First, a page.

|Robt. Wms. Opening Pics|
|Written by Eric Reynolds | Filed under Robert Williams||10 Nov 2009 12:55 PM|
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Walt Disney's Uncle Scrooge and Donald Duck: The Son of the Sun (The Don Rosa Library Vol. 1) [Pre-Order - U.S./CANADA ONLY]
An Age of License [Pre-Order]
Snoopy's Thanksgiving [Pre-Order]
more upcoming titles...
Archive >> November 2009
The Georgetown Second Saturday Art Attack returns on November 14 with a diverse array of art exhibitions and cultural activities. Join us in this historic industrial arts district between 6:00 and 9:00 PM for another entertaining evening of creative fun.
Highlights of the November 14 Art Attack include: The grand opening of the Georgetown Atelier hosted by founder Tenaya Sims; new work by Kyle Abernethy with shrines and collages by folk artist Luann Baroh at KrabJab Studio; "Junkture," original assemblages by Wendy James at Calamity Jane's; The Brite Collective presents "Eat My Story" at All City Coffee; "I Paint What I Want," new work by Rebekah Slavin at The Stables with music by DJ Blake Whitaker; scary works by M. S. Corley at Full Throttle Bottles; "Deer in the Headlights," paintings by Catherine Cross Uehara with recent work by Georgetown designer Kimberlee Iblings at Georgetown Tile Works/Frida; "Pim & Francie," exhibition by visionary cartoonist and illustrator Al Columbia at Fantagraphics Bookstore & Gallery; along with the usual disorderly drinking, dining and raucous socializing that gives Georgetown its unique outlaw character.
The November 14 Georgetown Art Attack coincides with "Art on Airport" studio tours. Our artist neighbors to the immediate north at the Sunny Arms Artists Cooperative and the 4810 Building will open their studios to the public from 11:00 AM to 7:00 PM.
The Georgetown Second Saturday Art Attack is a monthly promotion of the Georgetown Merchants' Association. For additional information and a participants map visit: www.georgetownartattack.com.
Now available for preview and pre-order: the momentous 300th isssue of The Comics Journal, our biggest issue ever, with an unprecedented collection of "intergenerational dialogues" between some of the best and brightest of the comics and cartooning world. It's a lineup that truly must be seen to be believed — which is why we're showing you right here, with a teaser of each and every conversation! View a photo & video slideshow preview of the book embedded below. Click here if it is not visible, and/or to view it larger in a new window (recommended so you can read them). This issue is scheduled to be in stock and ready to ship sometime later this month and in stores approximately 4 weeks after that (subject to change).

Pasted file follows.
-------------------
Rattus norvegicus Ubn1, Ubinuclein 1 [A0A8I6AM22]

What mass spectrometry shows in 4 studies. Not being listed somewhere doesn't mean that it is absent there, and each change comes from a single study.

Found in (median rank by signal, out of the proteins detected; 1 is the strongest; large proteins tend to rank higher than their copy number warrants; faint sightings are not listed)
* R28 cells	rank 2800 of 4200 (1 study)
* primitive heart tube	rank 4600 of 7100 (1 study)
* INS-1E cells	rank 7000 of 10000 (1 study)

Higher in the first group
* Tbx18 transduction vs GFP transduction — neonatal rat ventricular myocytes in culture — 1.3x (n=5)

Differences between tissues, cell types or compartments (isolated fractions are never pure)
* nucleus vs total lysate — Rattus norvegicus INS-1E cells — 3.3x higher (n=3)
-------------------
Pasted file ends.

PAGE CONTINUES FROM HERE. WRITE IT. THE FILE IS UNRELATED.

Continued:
The ever-industrious Jim Flora-philes Irwin Chusid & Barbara Economon have announced the release of 4 more silkscreen prints in the Jim Flora Art "Primer for Prophets" series. "Cool Flora illustrations of the American family during the Atomic Age, when grocers employed stockdogs, crows fought tug-of-war over lingerie, and cigarettes were allowed in the obstetrics ward."
A 16-minute video documentary of Hans Rickheit from 2005 has just recently been posted on Facebook. At his blog, Hans provides background information, apologia, and a photo of a real-life squirrel machine (warning to the squeamish: complete with carcass) given to him by a friend at his Squirrel Machine signing in Cambridge, MA.
A piping hot dish of Online Commentary & Diversions:
• Review: "...[T]his shaggy-haired collection of 15 years’ worth of artful zines and comics [Like a Dog]... reads at times like a history of psychological warfare. [Zak] Sally... tends toward richly dark, semiautobiographical, and tightly etched tales of tension and self-recrimination. Creepy dreams and images of anatomical self-analysis are recurring themes, along with the general sense of transience that marked Sally’s life while relentlessly touring with Low... At times the book... breaks out of that shell to address topics that are usually no lighter in tone though, as with his excellent retelling of Dostoyevski’s imprisonment, they benefit from the change in perspective. The art is equally claustrophobic when not downright disturbing. Revealing and witty, even when mired in darkness." – Publishers Weekly